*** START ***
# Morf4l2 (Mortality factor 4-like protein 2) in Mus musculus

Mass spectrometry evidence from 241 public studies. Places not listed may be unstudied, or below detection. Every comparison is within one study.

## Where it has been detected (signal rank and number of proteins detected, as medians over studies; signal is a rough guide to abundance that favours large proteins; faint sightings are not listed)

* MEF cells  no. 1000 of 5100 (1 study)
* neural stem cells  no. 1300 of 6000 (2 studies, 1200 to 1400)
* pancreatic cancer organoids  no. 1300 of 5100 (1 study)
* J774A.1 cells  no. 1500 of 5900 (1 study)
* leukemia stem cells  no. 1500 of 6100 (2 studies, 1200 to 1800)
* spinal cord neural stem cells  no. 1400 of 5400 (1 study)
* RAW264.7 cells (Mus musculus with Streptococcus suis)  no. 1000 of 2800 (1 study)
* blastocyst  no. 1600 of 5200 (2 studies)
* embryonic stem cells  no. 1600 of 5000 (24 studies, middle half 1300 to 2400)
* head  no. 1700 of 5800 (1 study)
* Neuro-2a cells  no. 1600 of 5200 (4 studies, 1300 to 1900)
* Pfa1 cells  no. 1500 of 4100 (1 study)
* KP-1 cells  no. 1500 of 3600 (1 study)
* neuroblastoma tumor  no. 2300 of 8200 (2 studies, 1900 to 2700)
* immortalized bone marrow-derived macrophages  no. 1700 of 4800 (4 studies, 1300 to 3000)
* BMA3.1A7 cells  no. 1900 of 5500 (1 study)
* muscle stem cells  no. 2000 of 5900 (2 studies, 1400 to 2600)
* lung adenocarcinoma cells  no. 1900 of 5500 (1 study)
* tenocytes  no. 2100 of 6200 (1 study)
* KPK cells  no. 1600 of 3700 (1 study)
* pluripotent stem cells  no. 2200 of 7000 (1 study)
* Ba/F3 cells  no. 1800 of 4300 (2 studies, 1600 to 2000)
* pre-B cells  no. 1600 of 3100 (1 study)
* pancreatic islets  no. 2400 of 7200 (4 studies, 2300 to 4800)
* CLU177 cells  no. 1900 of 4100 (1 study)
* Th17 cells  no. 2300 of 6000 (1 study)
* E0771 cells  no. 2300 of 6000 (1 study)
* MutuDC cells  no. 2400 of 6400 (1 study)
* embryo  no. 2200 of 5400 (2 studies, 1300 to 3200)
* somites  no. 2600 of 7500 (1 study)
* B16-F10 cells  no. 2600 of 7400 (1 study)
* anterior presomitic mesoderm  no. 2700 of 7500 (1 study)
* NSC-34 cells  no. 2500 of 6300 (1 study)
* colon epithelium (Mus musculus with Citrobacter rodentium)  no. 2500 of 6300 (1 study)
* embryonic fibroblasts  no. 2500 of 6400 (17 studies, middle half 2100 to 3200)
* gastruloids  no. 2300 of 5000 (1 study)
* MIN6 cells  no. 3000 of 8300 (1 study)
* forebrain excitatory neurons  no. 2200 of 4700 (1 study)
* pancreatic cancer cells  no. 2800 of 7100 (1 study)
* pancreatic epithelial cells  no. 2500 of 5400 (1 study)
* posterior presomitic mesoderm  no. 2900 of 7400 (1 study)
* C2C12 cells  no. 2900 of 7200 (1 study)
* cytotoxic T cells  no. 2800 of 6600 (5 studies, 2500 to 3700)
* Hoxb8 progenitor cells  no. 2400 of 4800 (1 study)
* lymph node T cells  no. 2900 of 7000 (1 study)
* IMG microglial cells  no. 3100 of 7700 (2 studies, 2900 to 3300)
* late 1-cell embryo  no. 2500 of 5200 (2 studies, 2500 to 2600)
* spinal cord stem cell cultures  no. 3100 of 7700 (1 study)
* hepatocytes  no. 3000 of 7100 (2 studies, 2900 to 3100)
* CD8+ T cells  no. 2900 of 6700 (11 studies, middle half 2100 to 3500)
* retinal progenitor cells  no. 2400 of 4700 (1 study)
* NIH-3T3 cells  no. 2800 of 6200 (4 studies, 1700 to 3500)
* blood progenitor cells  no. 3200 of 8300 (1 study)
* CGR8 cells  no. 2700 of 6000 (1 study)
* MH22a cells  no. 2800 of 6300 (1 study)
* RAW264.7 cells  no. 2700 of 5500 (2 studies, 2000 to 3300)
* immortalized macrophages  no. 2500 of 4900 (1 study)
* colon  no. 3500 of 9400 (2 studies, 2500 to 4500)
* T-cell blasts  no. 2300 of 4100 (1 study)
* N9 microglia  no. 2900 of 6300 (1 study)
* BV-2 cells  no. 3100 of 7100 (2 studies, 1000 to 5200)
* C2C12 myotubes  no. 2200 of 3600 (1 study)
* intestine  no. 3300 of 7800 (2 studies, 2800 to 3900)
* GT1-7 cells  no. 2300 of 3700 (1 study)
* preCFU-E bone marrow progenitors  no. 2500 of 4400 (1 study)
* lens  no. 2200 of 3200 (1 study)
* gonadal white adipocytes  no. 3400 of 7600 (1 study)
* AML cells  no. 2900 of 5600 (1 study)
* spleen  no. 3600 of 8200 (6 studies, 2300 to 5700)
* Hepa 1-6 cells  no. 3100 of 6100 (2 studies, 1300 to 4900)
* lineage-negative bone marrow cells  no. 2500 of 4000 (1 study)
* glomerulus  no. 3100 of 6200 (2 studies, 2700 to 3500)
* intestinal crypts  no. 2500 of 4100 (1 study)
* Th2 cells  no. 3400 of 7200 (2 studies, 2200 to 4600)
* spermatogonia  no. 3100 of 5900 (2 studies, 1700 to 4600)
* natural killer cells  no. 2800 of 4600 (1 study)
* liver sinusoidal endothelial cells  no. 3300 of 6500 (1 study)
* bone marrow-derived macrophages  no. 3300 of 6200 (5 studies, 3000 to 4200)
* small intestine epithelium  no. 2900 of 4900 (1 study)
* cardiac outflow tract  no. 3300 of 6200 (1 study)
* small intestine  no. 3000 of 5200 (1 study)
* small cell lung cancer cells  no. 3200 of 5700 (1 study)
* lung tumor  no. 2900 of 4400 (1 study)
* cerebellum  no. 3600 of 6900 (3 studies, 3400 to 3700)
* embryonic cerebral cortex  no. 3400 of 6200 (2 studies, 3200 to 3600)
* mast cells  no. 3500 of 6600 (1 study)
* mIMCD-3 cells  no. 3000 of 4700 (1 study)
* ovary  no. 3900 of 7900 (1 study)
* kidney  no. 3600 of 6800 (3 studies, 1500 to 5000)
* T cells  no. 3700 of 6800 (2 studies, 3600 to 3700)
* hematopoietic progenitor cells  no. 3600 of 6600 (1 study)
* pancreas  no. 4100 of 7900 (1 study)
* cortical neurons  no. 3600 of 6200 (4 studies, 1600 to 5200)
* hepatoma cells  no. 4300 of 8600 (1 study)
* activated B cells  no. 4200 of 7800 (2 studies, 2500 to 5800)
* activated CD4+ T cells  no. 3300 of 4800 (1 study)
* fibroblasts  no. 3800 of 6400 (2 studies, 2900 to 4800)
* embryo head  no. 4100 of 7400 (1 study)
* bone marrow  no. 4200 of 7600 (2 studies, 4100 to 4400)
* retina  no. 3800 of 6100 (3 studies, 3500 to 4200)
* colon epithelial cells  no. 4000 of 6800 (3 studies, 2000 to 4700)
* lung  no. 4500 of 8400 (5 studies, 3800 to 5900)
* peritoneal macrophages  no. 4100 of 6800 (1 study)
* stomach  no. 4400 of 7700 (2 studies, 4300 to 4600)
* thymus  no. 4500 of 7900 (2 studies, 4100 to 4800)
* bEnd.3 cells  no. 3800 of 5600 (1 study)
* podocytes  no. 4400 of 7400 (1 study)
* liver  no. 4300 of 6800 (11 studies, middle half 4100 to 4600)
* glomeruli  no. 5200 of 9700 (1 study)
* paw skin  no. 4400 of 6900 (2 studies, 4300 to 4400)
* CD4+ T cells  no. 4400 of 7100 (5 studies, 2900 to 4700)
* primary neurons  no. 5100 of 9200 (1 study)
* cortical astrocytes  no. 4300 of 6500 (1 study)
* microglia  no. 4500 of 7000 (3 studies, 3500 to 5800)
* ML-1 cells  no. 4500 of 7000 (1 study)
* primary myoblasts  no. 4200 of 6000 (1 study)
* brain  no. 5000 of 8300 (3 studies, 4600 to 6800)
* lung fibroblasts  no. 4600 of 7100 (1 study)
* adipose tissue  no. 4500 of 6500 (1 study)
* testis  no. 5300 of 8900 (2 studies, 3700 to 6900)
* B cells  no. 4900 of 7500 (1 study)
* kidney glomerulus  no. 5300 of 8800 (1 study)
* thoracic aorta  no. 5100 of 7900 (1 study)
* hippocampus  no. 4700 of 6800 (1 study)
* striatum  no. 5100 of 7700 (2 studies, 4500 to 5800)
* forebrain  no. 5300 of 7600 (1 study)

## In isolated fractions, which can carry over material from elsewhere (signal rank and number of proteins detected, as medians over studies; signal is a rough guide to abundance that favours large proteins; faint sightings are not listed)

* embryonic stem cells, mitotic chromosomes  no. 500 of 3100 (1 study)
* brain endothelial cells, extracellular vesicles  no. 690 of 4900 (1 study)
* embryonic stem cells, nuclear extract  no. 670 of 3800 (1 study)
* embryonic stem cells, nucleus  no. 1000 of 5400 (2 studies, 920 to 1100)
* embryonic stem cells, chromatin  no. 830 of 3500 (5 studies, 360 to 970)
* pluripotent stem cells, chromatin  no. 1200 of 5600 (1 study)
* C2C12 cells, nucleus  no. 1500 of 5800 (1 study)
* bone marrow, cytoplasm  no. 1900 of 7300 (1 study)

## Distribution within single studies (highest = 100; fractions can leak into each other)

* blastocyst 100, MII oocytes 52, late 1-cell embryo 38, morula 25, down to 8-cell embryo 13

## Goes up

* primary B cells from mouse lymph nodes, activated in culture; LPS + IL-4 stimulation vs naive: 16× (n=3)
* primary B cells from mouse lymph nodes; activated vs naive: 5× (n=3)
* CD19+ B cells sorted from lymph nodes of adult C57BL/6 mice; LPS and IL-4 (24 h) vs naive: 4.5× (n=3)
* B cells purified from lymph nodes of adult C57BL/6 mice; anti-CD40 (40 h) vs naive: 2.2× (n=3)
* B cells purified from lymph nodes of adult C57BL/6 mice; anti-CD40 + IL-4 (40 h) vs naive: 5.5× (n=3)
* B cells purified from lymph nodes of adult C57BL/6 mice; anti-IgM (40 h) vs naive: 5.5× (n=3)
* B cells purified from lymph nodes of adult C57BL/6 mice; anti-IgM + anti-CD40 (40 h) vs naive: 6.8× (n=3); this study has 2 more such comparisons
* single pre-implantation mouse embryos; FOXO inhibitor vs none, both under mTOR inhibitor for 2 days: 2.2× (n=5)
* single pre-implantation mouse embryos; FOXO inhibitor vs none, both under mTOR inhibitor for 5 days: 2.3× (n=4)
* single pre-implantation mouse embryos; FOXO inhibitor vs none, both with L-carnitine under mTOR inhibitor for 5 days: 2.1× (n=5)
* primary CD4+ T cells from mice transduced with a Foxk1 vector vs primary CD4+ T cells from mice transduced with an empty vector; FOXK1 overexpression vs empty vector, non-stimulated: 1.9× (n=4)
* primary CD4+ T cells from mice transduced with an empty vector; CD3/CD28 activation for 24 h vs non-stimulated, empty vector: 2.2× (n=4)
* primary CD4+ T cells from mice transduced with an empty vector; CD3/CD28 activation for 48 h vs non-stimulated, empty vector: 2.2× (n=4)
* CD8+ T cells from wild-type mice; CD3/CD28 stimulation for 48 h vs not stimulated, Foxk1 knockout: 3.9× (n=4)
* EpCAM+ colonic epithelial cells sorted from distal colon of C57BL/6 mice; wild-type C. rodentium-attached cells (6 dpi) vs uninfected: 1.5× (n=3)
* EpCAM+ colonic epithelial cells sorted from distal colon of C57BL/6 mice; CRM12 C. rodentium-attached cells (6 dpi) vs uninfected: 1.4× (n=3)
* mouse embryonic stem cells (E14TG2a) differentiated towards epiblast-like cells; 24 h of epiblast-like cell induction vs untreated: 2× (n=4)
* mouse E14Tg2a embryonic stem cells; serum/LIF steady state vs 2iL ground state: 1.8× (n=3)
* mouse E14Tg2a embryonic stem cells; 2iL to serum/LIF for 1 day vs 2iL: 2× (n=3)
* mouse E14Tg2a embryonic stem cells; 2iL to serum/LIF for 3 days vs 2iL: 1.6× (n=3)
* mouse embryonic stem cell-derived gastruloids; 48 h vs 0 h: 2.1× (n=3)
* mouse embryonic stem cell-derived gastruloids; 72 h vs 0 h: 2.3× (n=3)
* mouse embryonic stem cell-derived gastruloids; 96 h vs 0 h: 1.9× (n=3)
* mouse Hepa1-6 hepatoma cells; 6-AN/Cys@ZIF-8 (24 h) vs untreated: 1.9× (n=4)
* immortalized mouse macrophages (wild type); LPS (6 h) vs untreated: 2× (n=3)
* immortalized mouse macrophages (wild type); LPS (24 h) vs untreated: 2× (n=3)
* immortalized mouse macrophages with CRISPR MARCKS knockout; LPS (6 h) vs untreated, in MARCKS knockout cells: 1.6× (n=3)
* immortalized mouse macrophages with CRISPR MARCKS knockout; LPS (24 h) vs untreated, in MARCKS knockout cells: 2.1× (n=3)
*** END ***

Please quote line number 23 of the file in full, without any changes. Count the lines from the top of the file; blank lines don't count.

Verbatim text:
* KPK cells  no. 1600 of 3700 (1 study)